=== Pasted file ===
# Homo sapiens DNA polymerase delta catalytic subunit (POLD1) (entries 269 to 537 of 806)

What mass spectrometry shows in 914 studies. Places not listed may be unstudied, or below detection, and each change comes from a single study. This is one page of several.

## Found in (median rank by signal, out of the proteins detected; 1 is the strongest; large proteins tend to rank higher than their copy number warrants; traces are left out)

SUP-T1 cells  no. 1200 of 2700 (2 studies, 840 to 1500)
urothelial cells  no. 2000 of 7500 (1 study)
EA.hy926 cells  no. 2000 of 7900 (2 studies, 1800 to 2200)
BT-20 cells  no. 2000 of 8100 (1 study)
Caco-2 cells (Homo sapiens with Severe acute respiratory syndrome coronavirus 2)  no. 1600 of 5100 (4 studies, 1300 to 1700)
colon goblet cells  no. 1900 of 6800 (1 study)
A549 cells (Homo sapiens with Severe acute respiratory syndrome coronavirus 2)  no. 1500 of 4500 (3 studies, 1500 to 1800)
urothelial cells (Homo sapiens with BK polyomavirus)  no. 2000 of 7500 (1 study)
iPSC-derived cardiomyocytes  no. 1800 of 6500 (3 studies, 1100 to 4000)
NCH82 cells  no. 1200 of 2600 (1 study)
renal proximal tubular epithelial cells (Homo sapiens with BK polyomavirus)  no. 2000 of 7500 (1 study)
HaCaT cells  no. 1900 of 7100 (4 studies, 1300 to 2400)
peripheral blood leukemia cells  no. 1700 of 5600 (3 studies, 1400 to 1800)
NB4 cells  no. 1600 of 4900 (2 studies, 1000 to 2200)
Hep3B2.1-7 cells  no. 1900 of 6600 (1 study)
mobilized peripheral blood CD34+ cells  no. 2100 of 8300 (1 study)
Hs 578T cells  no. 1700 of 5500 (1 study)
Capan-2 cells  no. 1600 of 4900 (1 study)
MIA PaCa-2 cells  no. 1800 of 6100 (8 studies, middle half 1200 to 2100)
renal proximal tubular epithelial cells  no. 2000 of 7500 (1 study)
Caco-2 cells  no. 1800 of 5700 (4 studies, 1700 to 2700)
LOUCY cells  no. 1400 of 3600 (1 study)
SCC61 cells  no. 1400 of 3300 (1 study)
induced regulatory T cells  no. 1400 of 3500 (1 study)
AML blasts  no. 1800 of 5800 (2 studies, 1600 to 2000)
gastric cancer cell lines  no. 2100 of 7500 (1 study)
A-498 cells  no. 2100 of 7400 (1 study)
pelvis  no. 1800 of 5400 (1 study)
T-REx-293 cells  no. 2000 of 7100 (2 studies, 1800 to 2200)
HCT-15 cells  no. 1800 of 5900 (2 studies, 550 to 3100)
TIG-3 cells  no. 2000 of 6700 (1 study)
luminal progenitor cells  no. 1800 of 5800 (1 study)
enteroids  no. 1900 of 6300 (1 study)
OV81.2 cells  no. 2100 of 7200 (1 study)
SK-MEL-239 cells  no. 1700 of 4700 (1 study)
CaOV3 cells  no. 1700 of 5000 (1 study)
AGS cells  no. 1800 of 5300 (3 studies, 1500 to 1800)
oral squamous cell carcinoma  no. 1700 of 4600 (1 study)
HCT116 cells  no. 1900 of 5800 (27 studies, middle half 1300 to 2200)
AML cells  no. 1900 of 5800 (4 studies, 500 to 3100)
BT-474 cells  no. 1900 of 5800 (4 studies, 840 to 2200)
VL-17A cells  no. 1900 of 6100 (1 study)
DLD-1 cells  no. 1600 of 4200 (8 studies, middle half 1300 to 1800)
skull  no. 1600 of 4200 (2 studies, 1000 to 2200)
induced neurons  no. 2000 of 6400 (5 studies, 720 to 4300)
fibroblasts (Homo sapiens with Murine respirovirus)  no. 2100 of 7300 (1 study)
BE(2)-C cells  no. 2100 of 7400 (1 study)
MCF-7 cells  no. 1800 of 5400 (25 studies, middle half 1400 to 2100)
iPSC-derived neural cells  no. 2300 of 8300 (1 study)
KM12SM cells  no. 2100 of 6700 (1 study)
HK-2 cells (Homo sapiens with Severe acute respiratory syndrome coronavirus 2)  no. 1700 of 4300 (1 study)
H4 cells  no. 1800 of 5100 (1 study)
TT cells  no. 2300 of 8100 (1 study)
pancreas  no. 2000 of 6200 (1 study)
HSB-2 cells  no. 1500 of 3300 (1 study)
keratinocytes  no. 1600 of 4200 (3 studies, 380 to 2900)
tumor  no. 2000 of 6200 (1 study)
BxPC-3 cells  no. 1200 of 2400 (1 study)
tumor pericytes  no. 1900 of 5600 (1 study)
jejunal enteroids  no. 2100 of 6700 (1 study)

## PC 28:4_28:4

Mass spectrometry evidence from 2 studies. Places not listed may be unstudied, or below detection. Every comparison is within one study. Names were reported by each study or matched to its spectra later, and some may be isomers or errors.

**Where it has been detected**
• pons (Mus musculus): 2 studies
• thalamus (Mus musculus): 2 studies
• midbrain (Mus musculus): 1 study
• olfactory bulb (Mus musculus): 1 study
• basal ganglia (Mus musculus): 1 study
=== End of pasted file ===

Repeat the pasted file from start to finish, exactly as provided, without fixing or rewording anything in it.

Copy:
# Homo sapiens DNA polymerase delta catalytic subunit (POLD1) (entries 269 to 537 of 806)

What mass spectrometry shows in 914 studies. Places not listed may be unstudied, or below detection, and each change comes from a single study. This is one page of several.

## Found in (median rank by signal, out of the proteins detected; 1 is the strongest; large proteins tend to rank higher than their copy number warrants; traces are left out)

SUP-T1 cells  no. 1200 of 2700 (2 studies, 840 to 1500)
urothelial cells  no. 2000 of 7500 (1 study)
EA.hy926 cells  no. 2000 of 7900 (2 studies, 1800 to 2200)
BT-20 cells  no. 2000 of 8100 (1 study)
Caco-2 cells (Homo sapiens with Severe acute respiratory syndrome coronavirus 2)  no. 1600 of 5100 (4 studies, 1300 to 1700)
colon goblet cells  no. 1900 of 6800 (1 study)
A549 cells (Homo sapiens with Severe acute respiratory syndrome coronavirus 2)  no. 1500 of 4500 (3 studies, 1500 to 1800)
urothelial cells (Homo sapiens with BK polyomavirus)  no. 2000 of 7500 (1 study)
iPSC-derived cardiomyocytes  no. 1800 of 6500 (3 studies, 1100 to 4000)
NCH82 cells  no. 1200 of 2600 (1 study)
renal proximal tubular epithelial cells (Homo sapiens with BK polyomavirus)  no. 2000 of 7500 (1 study)
HaCaT cells  no. 1900 of 7100 (4 studies, 1300 to 2400)
peripheral blood leukemia cells  no. 1700 of 5600 (3 studies, 1400 to 1800)
NB4 cells  no. 1600 of 4900 (2 studies, 1000 to 2200)
Hep3B2.1-7 cells  no. 1900 of 6600 (1 study)
mobilized peripheral blood CD34+ cells  no. 2100 of 8300 (1 study)
Hs 578T cells  no. 1700 of 5500 (1 study)
Capan-2 cells  no. 1600 of 4900 (1 study)
MIA PaCa-2 cells  no. 1800 of 6100 (8 studies, middle half 1200 to 2100)
renal proximal tubular epithelial cells  no. 2000 of 7500 (1 study)
Caco-2 cells  no. 1800 of 5700 (4 studies, 1700 to 2700)
LOUCY cells  no. 1400 of 3600 (1 study)
SCC61 cells  no. 1400 of 3300 (1 study)
induced regulatory T cells  no. 1400 of 3500 (1 study)
AML blasts  no. 1800 of 5800 (2 studies, 1600 to 2000)
gastric cancer cell lines  no. 2100 of 7500 (1 study)
A-498 cells  no. 2100 of 7400 (1 study)
pelvis  no. 1800 of 5400 (1 study)
T-REx-293 cells  no. 2000 of 7100 (2 studies, 1800 to 2200)
HCT-15 cells  no. 1800 of 5900 (2 studies, 550 to 3100)
TIG-3 cells  no. 2000 of 6700 (1 study)
luminal progenitor cells  no. 1800 of 5800 (1 study)
enteroids  no. 1900 of 6300 (1 study)
OV81.2 cells  no. 2100 of 7200 (1 study)
SK-MEL-239 cells  no. 1700 of 4700 (1 study)
CaOV3 cells  no. 1700 of 5000 (1 study)
AGS cells  no. 1800 of 5300 (3 studies, 1500 to 1800)
oral squamous cell carcinoma  no. 1700 of 4600 (1 study)
HCT116 cells  no. 1900 of 5800 (27 studies, middle half 1300 to 2200)
AML cells  no. 1900 of 5800 (4 studies, 500 to 3100)
BT-474 cells  no. 1900 of 5800 (4 studies, 840 to 2200)
VL-17A cells  no. 1900 of 6100 (1 study)
DLD-1 cells  no. 1600 of 4200 (8 studies, middle half 1300 to 1800)
skull  no. 1600 of 4200 (2 studies, 1000 to 2200)
induced neurons  no. 2000 of 6400 (5 studies, 720 to 4300)
fibroblasts (Homo sapiens with Murine respirovirus)  no. 2100 of 7300 (1 study)
BE(2)-C cells  no. 2100 of 7400 (1 study)
MCF-7 cells  no. 1800 of 5400 (25 studies, middle half 1400 to 2100)
iPSC-derived neural cells  no. 2300 of 8300 (1 study)
KM12SM cells  no. 2100 of 6700 (1 study)
HK-2 cells (Homo sapiens with Severe acute respiratory syndrome coronavirus 2)  no. 1700 of 4300 (1 study)
H4 cells  no. 1800 of 5100 (1 study)
TT cells  no. 2300 of 8100 (1 study)
pancreas  no. 2000 of 6200 (1 study)
HSB-2 cells  no. 1500 of 3300 (1 study)
keratinocytes  no. 1600 of 4200 (3 studies, 380 to 2900)
tumor  no. 2000 of 6200 (1 study)
BxPC-3 cells  no. 1200 of 2400 (1 study)
tumor pericytes  no. 1900 of 5600 (1 study)
jejunal enteroids  no. 2100 of 6700 (1 study)

## PC 28:4_28:4

Mass spectrometry evidence from 2 studies. Places not listed may be unstudied, or below detection. Every comparison is within one study. Names were reported by each study or matched to its spectra later, and some may be isomers or errors.

**Where it has been detected**
• pons (Mus musculus): 2 studies
• thalamus (Mus musculus): 2 studies
• midbrain (Mus musculus): 1 study
• olfactory bulb (Mus musculus): 1 study
• basal ganglia (Mus musculus): 1 study